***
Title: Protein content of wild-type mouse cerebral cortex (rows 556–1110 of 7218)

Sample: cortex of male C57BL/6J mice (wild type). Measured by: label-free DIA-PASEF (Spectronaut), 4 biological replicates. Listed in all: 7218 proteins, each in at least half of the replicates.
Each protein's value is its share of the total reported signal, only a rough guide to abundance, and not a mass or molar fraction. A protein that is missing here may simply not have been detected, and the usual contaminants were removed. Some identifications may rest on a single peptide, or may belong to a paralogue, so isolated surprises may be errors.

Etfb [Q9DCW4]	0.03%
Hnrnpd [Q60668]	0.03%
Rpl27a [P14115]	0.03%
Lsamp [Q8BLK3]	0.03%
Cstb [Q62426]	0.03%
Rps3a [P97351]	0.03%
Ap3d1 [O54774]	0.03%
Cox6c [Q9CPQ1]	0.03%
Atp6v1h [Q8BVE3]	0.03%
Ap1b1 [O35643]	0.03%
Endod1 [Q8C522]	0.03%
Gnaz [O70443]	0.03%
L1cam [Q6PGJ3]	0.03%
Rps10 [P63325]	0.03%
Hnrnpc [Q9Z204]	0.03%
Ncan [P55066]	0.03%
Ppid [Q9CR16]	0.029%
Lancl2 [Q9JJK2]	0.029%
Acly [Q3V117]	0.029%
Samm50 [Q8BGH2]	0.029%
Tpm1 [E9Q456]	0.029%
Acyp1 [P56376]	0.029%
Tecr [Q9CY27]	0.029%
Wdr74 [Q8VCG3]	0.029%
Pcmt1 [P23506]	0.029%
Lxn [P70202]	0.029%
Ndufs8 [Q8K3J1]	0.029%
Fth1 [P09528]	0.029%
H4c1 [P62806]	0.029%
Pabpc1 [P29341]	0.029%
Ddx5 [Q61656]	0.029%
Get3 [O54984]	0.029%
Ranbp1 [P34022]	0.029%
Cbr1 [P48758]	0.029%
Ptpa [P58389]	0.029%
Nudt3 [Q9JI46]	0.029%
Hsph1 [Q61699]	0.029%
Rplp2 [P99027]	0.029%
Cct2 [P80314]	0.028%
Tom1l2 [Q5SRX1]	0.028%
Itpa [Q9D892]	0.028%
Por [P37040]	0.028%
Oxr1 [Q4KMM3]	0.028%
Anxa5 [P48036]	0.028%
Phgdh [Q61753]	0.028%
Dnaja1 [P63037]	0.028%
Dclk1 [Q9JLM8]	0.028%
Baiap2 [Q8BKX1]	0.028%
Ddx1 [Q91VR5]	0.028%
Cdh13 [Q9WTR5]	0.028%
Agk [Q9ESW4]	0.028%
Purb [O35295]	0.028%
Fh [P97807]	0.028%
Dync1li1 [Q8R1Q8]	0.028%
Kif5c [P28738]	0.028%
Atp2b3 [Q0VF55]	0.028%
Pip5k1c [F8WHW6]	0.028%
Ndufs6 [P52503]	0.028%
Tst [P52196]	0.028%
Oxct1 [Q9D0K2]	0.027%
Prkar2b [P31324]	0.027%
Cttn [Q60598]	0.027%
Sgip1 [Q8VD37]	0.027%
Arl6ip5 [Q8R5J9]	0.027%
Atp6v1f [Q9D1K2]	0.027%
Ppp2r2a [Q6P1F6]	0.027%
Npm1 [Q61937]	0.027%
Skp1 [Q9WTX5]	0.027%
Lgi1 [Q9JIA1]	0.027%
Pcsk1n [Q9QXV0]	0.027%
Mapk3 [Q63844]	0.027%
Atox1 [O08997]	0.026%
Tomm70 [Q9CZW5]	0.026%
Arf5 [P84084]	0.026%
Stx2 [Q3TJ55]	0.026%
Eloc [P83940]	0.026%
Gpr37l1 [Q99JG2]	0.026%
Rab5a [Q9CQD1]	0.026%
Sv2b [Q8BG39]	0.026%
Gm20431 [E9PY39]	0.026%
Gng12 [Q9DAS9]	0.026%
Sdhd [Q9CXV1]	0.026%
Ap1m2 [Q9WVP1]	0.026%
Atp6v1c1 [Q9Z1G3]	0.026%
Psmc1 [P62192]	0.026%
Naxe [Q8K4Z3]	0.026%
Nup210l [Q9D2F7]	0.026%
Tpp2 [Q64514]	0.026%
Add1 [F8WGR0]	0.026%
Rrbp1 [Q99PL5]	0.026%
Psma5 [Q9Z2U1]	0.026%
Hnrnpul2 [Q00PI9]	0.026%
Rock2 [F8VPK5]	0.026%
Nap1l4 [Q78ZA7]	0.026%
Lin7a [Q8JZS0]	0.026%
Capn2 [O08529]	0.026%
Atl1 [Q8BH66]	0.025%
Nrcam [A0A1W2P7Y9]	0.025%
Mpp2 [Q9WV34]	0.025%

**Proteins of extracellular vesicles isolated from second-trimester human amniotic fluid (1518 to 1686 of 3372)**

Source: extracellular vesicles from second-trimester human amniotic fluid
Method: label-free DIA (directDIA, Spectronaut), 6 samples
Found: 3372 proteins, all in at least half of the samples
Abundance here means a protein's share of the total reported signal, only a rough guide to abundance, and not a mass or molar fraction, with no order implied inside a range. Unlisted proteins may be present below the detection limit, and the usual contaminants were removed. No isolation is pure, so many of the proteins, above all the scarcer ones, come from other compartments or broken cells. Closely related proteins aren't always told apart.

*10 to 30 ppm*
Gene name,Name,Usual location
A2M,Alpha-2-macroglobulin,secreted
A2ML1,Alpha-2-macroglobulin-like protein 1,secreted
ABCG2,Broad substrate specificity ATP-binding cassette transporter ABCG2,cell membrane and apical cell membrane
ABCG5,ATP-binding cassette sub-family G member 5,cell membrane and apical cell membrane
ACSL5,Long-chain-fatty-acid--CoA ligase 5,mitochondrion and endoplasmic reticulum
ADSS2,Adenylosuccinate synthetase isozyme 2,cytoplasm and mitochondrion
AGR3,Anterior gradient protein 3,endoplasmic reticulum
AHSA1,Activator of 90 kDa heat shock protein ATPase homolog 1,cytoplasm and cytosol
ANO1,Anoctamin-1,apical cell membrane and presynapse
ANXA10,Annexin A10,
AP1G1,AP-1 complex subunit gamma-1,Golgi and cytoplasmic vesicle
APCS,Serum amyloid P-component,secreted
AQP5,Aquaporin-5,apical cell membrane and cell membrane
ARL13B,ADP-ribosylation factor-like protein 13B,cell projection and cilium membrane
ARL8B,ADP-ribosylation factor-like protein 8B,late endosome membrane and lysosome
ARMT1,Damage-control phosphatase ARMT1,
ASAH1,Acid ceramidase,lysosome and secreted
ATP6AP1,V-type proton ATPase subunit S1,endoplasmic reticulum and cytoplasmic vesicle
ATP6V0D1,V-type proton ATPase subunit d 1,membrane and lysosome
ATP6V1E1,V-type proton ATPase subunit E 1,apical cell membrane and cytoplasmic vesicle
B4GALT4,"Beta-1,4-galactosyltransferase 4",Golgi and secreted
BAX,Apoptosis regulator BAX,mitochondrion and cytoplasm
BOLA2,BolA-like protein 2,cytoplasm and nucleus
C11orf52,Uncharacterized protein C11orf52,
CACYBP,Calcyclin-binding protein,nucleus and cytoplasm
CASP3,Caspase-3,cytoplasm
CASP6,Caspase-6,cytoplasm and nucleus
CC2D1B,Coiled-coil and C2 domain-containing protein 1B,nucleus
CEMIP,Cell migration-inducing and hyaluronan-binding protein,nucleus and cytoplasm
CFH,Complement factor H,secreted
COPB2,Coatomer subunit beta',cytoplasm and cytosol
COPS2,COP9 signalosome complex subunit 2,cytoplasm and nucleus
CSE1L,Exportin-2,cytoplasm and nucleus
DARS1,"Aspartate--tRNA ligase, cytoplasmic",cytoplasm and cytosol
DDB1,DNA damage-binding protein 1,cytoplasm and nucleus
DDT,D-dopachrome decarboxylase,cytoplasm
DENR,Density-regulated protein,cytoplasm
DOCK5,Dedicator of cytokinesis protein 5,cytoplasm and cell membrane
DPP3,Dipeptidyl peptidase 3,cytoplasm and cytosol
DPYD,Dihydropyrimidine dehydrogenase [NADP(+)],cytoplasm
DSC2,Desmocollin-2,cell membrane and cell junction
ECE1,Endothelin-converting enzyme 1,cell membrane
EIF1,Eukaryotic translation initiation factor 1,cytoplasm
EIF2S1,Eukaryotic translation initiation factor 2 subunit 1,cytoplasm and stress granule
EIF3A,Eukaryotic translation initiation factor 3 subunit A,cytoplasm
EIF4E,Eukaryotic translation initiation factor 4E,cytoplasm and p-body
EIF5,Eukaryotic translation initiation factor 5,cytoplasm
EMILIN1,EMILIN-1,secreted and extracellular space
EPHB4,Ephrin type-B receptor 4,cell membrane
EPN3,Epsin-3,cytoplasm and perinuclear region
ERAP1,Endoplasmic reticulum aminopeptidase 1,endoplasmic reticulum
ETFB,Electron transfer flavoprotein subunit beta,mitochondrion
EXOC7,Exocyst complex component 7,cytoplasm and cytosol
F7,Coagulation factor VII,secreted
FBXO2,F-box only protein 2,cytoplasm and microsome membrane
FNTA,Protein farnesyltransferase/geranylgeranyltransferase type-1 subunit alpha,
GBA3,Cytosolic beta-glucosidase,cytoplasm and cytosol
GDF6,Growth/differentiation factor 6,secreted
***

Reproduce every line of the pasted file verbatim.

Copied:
Title: Protein content of wild-type mouse cerebral cortex (rows 556–1110 of 7218)

Sample: cortex of male C57BL/6J mice (wild type). Measured by: label-free DIA-PASEF (Spectronaut), 4 biological replicates. Listed in all: 7218 proteins, each in at least half of the replicates.
Each protein's value is its share of the total reported signal, only a rough guide to abundance, and not a mass or molar fraction. A protein that is missing here may simply not have been detected, and the usual contaminants were removed. Some identifications may rest on a single peptide, or may belong to a paralogue, so isolated surprises may be errors.

Etfb [Q9DCW4]	0.03%
Hnrnpd [Q60668]	0.03%
Rpl27a [P14115]	0.03%
Lsamp [Q8BLK3]	0.03%
Cstb [Q62426]	0.03%
Rps3a [P97351]	0.03%
Ap3d1 [O54774]	0.03%
Cox6c [Q9CPQ1]	0.03%
Atp6v1h [Q8BVE3]	0.03%
Ap1b1 [O35643]	0.03%
Endod1 [Q8C522]	0.03%
Gnaz [O70443]	0.03%
L1cam [Q6PGJ3]	0.03%
Rps10 [P63325]	0.03%
Hnrnpc [Q9Z204]	0.03%
Ncan [P55066]	0.03%
Ppid [Q9CR16]	0.029%
Lancl2 [Q9JJK2]	0.029%
Acly [Q3V117]	0.029%
Samm50 [Q8BGH2]	0.029%
Tpm1 [E9Q456]	0.029%
Acyp1 [P56376]	0.029%
Tecr [Q9CY27]	0.029%
Wdr74 [Q8VCG3]	0.029%
Pcmt1 [P23506]	0.029%
Lxn [P70202]	0.029%
Ndufs8 [Q8K3J1]	0.029%
Fth1 [P09528]	0.029%
H4c1 [P62806]	0.029%
Pabpc1 [P29341]	0.029%
Ddx5 [Q61656]	0.029%
Get3 [O54984]	0.029%
Ranbp1 [P34022]	0.029%
Cbr1 [P48758]	0.029%
Ptpa [P58389]	0.029%
Nudt3 [Q9JI46]	0.029%
Hsph1 [Q61699]	0.029%
Rplp2 [P99027]	0.029%
Cct2 [P80314]	0.028%
Tom1l2 [Q5SRX1]	0.028%
Itpa [Q9D892]	0.028%
Por [P37040]	0.028%
Oxr1 [Q4KMM3]	0.028%
Anxa5 [P48036]	0.028%
Phgdh [Q61753]	0.028%
Dnaja1 [P63037]	0.028%
Dclk1 [Q9JLM8]	0.028%
Baiap2 [Q8BKX1]	0.028%
Ddx1 [Q91VR5]	0.028%
Cdh13 [Q9WTR5]	0.028%
Agk [Q9ESW4]	0.028%
Purb [O35295]	0.028%
Fh [P97807]	0.028%
Dync1li1 [Q8R1Q8]	0.028%
Kif5c [P28738]	0.028%
Atp2b3 [Q0VF55]	0.028%
Pip5k1c [F8WHW6]	0.028%
Ndufs6 [P52503]	0.028%
Tst [P52196]	0.028%
Oxct1 [Q9D0K2]	0.027%
Prkar2b [P31324]	0.027%
Cttn [Q60598]	0.027%
Sgip1 [Q8VD37]	0.027%
Arl6ip5 [Q8R5J9]	0.027%
Atp6v1f [Q9D1K2]	0.027%
Ppp2r2a [Q6P1F6]	0.027%
Npm1 [Q61937]	0.027%
Skp1 [Q9WTX5]	0.027%
Lgi1 [Q9JIA1]	0.027%
Pcsk1n [Q9QXV0]	0.027%
Mapk3 [Q63844]	0.027%
Atox1 [O08997]	0.026%
Tomm70 [Q9CZW5]	0.026%
Arf5 [P84084]	0.026%
Stx2 [Q3TJ55]	0.026%
Eloc [P83940]	0.026%
Gpr37l1 [Q99JG2]	0.026%
Rab5a [Q9CQD1]	0.026%
Sv2b [Q8BG39]	0.026%
Gm20431 [E9PY39]	0.026%
Gng12 [Q9DAS9]	0.026%
Sdhd [Q9CXV1]	0.026%
Ap1m2 [Q9WVP1]	0.026%
Atp6v1c1 [Q9Z1G3]	0.026%
Psmc1 [P62192]	0.026%
Naxe [Q8K4Z3]	0.026%
Nup210l [Q9D2F7]	0.026%
Tpp2 [Q64514]	0.026%
Add1 [F8WGR0]	0.026%
Rrbp1 [Q99PL5]	0.026%
Psma5 [Q9Z2U1]	0.026%
Hnrnpul2 [Q00PI9]	0.026%
Rock2 [F8VPK5]	0.026%
Nap1l4 [Q78ZA7]	0.026%
Lin7a [Q8JZS0]	0.026%
Capn2 [O08529]	0.026%
Atl1 [Q8BH66]	0.025%
Nrcam [A0A1W2P7Y9]	0.025%
Mpp2 [Q9WV34]	0.025%

**Proteins of extracellular vesicles isolated from second-trimester human amniotic fluid (1518 to 1686 of 3372)**

Source: extracellular vesicles from second-trimester human amniotic fluid
Method: label-free DIA (directDIA, Spectronaut), 6 samples
Found: 3372 proteins, all in at least half of the samples
Abundance here means a protein's share of the total reported signal, only a rough guide to abundance, and not a mass or molar fraction, with no order implied inside a range. Unlisted proteins may be present below the detection limit, and the usual contaminants were removed. No isolation is pure, so many of the proteins, above all the scarcer ones, come from other compartments or broken cells. Closely related proteins aren't always told apart.

*10 to 30 ppm*
Gene name,Name,Usual location
A2M,Alpha-2-macroglobulin,secreted
A2ML1,Alpha-2-macroglobulin-like protein 1,secreted
ABCG2,Broad substrate specificity ATP-binding cassette transporter ABCG2,cell membrane and apical cell membrane
ABCG5,ATP-binding cassette sub-family G member 5,cell membrane and apical cell membrane
ACSL5,Long-chain-fatty-acid--CoA ligase 5,mitochondrion and endoplasmic reticulum
ADSS2,Adenylosuccinate synthetase isozyme 2,cytoplasm and mitochondrion
AGR3,Anterior gradient protein 3,endoplasmic reticulum
AHSA1,Activator of 90 kDa heat shock protein ATPase homolog 1,cytoplasm and cytosol
ANO1,Anoctamin-1,apical cell membrane and presynapse
ANXA10,Annexin A10,
AP1G1,AP-1 complex subunit gamma-1,Golgi and cytoplasmic vesicle
APCS,Serum amyloid P-component,secreted
AQP5,Aquaporin-5,apical cell membrane and cell membrane
ARL13B,ADP-ribosylation factor-like protein 13B,cell projection and cilium membrane
ARL8B,ADP-ribosylation factor-like protein 8B,late endosome membrane and lysosome
ARMT1,Damage-control phosphatase ARMT1,
ASAH1,Acid ceramidase,lysosome and secreted
ATP6AP1,V-type proton ATPase subunit S1,endoplasmic reticulum and cytoplasmic vesicle
ATP6V0D1,V-type proton ATPase subunit d 1,membrane and lysosome
ATP6V1E1,V-type proton ATPase subunit E 1,apical cell membrane and cytoplasmic vesicle
B4GALT4,"Beta-1,4-galactosyltransferase 4",Golgi and secreted
BAX,Apoptosis regulator BAX,mitochondrion and cytoplasm
BOLA2,BolA-like protein 2,cytoplasm and nucleus
C11orf52,Uncharacterized protein C11orf52,
CACYBP,Calcyclin-binding protein,nucleus and cytoplasm
CASP3,Caspase-3,cytoplasm
CASP6,Caspase-6,cytoplasm and nucleus
CC2D1B,Coiled-coil and C2 domain-containing protein 1B,nucleus
CEMIP,Cell migration-inducing and hyaluronan-binding protein,nucleus and cytoplasm
CFH,Complement factor H,secreted
COPB2,Coatomer subunit beta',cytoplasm and cytosol
COPS2,COP9 signalosome complex subunit 2,cytoplasm and nucleus
CSE1L,Exportin-2,cytoplasm and nucleus
DARS1,"Aspartate--tRNA ligase, cytoplasmic",cytoplasm and cytosol
DDB1,DNA damage-binding protein 1,cytoplasm and nucleus
DDT,D-dopachrome decarboxylase,cytoplasm
DENR,Density-regulated protein,cytoplasm
DOCK5,Dedicator of cytokinesis protein 5,cytoplasm and cell membrane
DPP3,Dipeptidyl peptidase 3,cytoplasm and cytosol
DPYD,Dihydropyrimidine dehydrogenase [NADP(+)],cytoplasm
DSC2,Desmocollin-2,cell membrane and cell junction
ECE1,Endothelin-converting enzyme 1,cell membrane
EIF1,Eukaryotic translation initiation factor 1,cytoplasm
EIF2S1,Eukaryotic translation initiation factor 2 subunit 1,cytoplasm and stress granule
EIF3A,Eukaryotic translation initiation factor 3 subunit A,cytoplasm
EIF4E,Eukaryotic translation initiation factor 4E,cytoplasm and p-body
EIF5,Eukaryotic translation initiation factor 5,cytoplasm
EMILIN1,EMILIN-1,secreted and extracellular space
EPHB4,Ephrin type-B receptor 4,cell membrane
EPN3,Epsin-3,cytoplasm and perinuclear region
ERAP1,Endoplasmic reticulum aminopeptidase 1,endoplasmic reticulum
ETFB,Electron transfer flavoprotein subunit beta,mitochondrion
EXOC7,Exocyst complex component 7,cytoplasm and cytosol
F7,Coagulation factor VII,secreted
FBXO2,F-box only protein 2,cytoplasm and microsome membrane
FNTA,Protein farnesyltransferase/geranylgeranyltransferase type-1 subunit alpha,
GBA3,Cytosolic beta-glucosidase,cytoplasm and cytosol
GDF6,Growth/differentiation factor 6,secreted